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Root canal treatment is scary for a lot of patients and they want to know just how long it will last before they end up doing it. We outline the expected survival rate, the after-care, and the steps to be taken if further infection happens.

Getting a root canal done is not a very pleasant thought for most people, although newer advances in root canal techniques have made it a painless procedure in the overwhelmingly majority of cases.

Once a patient has no choice but to get a tooth root canal treated to save it, one of the questions that naturally arise is about the longevity of the treatment. How long does a root canal treated tooth last? Is there any further care that needs to be taken by the patient? What happens if the root canal treated tooth starts to pain or cause trouble down the line?

Let us try and answer some of the most common questions around the longevity of root canal treatment.

How long does root canal treatment last?

A well-performed root canal treatment can last a lifetime without causing any further problems to the patient [1], however, there is no way to actually predict until when a root canal treated tooth will last. There are several studies done on this subject which have followed the survival rate of root canal treated teeth for a number of years [2].

Most of the studies report a survival rate between 88 and 95 percent depending upon the techniques that have been followed to perform the root canal treatment [3].

It is also generally seen that a poorly performed root canal treatment will either not be able to eliminate the symptoms from the affected tooth completely or there will be a re-appearance of the symptoms within the first year. Once the tooth survives for this time, the long term prognosis becomes much better [4].

Root canal treatment involves the elimination of infection and the resolution of symptoms associated with that infection. It does not protect the tooth or make it immune from any further infection. This is where the part about "taking care" of the root canal treated tooth comes in.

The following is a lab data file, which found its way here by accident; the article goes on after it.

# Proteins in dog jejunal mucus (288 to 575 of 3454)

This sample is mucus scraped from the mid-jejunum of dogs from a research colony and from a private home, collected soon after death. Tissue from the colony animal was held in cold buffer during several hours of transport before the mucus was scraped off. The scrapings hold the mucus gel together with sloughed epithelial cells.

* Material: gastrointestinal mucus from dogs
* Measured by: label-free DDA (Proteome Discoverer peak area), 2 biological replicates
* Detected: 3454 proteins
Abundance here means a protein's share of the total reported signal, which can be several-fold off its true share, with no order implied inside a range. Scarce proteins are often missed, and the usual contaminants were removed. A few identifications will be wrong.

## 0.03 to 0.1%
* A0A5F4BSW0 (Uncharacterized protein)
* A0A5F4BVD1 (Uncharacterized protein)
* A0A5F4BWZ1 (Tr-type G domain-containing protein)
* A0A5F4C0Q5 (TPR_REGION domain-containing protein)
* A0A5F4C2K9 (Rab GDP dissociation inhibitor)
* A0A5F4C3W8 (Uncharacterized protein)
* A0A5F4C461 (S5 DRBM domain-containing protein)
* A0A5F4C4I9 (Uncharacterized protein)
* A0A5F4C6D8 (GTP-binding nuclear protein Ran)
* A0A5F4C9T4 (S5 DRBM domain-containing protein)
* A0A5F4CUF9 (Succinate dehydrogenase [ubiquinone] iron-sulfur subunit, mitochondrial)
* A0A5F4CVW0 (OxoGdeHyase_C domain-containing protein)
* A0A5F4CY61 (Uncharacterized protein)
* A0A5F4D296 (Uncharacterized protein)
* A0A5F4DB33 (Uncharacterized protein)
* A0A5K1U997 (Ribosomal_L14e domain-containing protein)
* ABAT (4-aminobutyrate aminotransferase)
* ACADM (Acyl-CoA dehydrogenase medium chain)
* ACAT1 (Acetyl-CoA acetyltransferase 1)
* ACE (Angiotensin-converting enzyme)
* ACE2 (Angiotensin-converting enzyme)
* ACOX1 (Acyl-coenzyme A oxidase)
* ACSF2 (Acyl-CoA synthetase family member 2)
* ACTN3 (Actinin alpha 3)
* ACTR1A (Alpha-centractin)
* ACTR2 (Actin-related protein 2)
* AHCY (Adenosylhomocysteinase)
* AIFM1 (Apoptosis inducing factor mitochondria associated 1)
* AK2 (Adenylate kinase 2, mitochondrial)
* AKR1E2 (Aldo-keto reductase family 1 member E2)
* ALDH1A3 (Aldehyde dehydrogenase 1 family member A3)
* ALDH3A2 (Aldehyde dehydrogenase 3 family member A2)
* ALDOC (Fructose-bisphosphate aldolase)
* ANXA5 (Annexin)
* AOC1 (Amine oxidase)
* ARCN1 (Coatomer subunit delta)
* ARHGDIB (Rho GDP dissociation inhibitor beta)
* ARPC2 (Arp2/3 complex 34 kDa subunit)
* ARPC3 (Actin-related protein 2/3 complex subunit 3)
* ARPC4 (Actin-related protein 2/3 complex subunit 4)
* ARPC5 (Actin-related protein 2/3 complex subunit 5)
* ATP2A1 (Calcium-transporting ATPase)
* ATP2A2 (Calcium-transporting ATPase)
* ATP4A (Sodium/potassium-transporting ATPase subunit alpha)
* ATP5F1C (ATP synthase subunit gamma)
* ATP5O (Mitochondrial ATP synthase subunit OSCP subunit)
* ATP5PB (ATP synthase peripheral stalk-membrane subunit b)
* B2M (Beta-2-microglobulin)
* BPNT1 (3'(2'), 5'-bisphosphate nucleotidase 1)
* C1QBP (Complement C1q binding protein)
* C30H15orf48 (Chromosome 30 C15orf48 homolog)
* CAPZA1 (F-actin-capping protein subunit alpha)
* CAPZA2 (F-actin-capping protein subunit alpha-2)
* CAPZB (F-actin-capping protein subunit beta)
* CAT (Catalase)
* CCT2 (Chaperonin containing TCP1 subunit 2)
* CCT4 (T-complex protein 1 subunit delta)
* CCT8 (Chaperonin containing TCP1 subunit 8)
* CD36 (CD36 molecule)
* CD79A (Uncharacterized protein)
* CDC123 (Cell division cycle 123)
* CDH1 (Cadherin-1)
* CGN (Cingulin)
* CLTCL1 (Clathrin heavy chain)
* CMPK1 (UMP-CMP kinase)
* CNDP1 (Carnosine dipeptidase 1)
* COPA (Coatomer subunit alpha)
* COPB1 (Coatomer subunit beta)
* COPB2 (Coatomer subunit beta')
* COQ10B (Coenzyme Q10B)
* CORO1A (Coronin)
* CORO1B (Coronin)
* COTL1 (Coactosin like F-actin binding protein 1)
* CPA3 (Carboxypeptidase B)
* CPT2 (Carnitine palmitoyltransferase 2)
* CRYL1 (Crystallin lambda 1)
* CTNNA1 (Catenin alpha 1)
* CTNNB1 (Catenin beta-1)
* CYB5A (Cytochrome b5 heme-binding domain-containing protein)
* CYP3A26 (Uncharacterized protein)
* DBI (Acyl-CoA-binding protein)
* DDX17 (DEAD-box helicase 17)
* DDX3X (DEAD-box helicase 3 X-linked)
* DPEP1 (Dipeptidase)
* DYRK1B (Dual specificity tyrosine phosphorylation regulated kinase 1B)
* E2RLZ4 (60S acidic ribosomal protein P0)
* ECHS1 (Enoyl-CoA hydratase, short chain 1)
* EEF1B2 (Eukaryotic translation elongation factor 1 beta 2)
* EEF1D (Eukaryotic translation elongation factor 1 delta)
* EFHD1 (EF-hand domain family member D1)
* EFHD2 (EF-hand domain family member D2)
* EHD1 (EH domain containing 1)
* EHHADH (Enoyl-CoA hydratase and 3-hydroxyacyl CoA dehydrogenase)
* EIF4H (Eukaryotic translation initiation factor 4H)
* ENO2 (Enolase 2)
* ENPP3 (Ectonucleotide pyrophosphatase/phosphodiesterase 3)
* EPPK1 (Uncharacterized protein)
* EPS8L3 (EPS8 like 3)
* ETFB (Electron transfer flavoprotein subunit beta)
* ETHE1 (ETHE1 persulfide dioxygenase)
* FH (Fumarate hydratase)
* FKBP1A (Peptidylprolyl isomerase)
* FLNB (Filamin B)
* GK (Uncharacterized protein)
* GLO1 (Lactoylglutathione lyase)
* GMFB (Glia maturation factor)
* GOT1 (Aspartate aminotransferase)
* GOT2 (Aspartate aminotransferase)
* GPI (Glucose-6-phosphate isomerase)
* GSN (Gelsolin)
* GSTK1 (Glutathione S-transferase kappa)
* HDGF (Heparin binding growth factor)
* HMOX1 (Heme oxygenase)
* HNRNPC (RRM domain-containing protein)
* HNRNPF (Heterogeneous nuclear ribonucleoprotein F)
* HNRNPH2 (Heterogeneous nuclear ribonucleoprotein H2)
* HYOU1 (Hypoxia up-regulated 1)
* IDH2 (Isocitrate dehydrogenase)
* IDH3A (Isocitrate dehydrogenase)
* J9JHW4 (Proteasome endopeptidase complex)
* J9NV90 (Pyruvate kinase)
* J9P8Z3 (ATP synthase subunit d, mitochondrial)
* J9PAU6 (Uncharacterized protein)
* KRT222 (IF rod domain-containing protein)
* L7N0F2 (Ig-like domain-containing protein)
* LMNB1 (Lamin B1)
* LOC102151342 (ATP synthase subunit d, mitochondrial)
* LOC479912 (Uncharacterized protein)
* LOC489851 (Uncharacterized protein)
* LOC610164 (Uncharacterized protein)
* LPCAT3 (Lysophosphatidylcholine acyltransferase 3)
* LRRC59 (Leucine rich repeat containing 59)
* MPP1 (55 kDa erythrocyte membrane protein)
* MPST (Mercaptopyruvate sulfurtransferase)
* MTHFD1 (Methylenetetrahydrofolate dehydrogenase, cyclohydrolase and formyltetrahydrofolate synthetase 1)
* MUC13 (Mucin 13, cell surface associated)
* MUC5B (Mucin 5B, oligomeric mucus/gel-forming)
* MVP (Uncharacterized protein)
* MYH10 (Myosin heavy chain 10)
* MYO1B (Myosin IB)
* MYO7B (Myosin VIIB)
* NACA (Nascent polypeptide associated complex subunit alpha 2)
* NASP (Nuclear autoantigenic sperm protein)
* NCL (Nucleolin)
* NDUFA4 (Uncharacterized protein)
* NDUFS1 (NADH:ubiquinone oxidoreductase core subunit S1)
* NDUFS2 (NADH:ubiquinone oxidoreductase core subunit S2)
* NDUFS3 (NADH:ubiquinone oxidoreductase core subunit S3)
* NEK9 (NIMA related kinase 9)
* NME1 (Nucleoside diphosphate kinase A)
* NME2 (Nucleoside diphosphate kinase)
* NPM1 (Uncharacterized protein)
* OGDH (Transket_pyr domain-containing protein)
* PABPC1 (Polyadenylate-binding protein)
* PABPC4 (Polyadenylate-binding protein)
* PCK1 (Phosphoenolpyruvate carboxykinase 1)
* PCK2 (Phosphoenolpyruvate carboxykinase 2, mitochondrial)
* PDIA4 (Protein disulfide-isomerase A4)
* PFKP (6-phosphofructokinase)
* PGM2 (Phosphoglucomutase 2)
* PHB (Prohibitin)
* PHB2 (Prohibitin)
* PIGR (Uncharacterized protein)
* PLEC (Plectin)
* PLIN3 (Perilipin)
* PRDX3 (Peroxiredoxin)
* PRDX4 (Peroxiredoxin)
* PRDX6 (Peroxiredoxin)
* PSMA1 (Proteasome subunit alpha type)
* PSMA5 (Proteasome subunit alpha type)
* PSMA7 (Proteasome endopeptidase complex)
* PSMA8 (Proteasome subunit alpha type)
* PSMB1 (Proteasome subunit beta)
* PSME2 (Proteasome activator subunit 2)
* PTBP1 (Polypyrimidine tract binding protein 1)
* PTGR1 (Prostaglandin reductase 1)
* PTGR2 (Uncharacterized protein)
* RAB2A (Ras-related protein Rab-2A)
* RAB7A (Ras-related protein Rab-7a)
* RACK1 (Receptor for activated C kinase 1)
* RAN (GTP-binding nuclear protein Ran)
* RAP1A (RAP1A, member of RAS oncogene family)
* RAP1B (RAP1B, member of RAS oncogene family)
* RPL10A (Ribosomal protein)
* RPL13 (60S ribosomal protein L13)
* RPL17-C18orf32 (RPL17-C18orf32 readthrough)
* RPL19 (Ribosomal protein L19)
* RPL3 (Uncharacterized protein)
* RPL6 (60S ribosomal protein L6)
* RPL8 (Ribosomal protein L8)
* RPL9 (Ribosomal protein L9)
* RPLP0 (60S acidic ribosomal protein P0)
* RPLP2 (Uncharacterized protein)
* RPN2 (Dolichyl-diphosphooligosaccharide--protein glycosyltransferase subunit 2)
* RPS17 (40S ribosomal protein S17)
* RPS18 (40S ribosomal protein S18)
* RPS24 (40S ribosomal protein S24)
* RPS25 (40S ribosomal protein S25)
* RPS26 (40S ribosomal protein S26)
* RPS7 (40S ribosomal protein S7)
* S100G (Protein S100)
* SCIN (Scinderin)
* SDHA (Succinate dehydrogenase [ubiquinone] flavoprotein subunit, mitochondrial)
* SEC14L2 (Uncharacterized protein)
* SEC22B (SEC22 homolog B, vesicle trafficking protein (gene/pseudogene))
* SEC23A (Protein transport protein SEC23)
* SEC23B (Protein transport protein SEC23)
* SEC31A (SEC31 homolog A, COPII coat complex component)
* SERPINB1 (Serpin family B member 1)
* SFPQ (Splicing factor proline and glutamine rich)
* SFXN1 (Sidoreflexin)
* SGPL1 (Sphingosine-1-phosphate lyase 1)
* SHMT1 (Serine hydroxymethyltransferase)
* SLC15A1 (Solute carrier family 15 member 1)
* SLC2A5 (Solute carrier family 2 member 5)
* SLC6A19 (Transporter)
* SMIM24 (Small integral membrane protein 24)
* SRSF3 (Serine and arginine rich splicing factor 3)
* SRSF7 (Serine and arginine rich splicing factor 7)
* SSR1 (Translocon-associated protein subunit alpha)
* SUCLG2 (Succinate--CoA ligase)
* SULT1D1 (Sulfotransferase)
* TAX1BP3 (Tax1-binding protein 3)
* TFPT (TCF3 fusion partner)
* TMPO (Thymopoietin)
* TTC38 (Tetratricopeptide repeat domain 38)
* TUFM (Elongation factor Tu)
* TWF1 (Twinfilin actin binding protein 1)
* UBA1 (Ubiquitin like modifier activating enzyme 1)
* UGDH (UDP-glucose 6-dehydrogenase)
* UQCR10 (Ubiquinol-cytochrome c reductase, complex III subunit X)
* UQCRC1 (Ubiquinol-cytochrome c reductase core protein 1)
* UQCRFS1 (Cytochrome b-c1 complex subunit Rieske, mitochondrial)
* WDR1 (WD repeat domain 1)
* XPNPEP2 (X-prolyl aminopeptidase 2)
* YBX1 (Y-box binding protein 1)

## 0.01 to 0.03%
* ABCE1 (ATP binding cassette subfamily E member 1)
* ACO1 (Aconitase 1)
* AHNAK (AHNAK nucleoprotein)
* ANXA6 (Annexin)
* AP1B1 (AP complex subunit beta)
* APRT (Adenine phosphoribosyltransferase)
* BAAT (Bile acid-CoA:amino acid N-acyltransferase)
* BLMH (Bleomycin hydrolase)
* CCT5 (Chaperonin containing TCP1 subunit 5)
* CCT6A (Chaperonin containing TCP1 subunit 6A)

How to take care of a root canal treated tooth?

One of the most basic things that must be done to protect a root canal treated tooth is to get a crown fixed on top of it [5]. This is something that the dentist will let the patient know about once the treatment has been started. There are a few cases where a crown may not be necessary but that should be left to the judgment of the patient.

Maintaining good oral hygiene to prevent the chance of further infection and weakening of the tooth, as well as the gums around it, is a pre-requisite that most people should be able to meet [6]. It can be achieved by brushing twice a day and visiting your dentist once every six months. That’s about it. Sometimes, the crown around a root canal treated tooth is not very good or chips off after a few years of use. Food lodgment in the area is something that will start to appear first and should signal to the patient to seek dental care to address that problem early.

If left as it is, the food lodgment will make oral hygiene maintenance in that area difficult and lead to infection of the root canal treated tooth and its neighbors [7].

Perhaps the most common cause of damage to a root canal treated tooth is it fracturing [8]. A root canal treated tooth can become more prone to fracture and although the crown on top helps to mitigate that somewhat, people with root canal treated teeth in their mouth have to be a bit careful about chewing extremely hard objects. The best thing is to avoid anything that is too hard or break into smaller pieces beforehand.

What happens if a root canal treated tooth gets re-infected?

There can be many reasons why a root canal treated tooth may need treatment down the line. The patient will start to have some pain with the tooth, difficulty in chewing, or a swelling near the tooth will appear without or without draining pus.

Irrespective of the reason why it happened, the person affected with have two basic choices [9]. The first is to get a re-root canal treatment done which will remove all the filling material from the tooth and the root to begin the root canal procedure from the first step.

The other option is to extract the tooth and think about replacement options later.

We always believe it is in the benefit of the patient to try and save the tooth but sometimes extraction of the tooth is the only available option.

What is the most important factor to help a root canal treated tooth last long?

The most important factor is not in the patient’s hands, and that is the skill of the dentist. Try and choose someone you trust and is preferably a specialist in the field. Dentists who specialize in the field of root canal treatment are called endodontists.

There is a better chance of receiving high-quality root canal treatment at the hands of a dentist who has done nothing but sharpen their skills in performing that procedure and learning the latest techniques for three years [10].  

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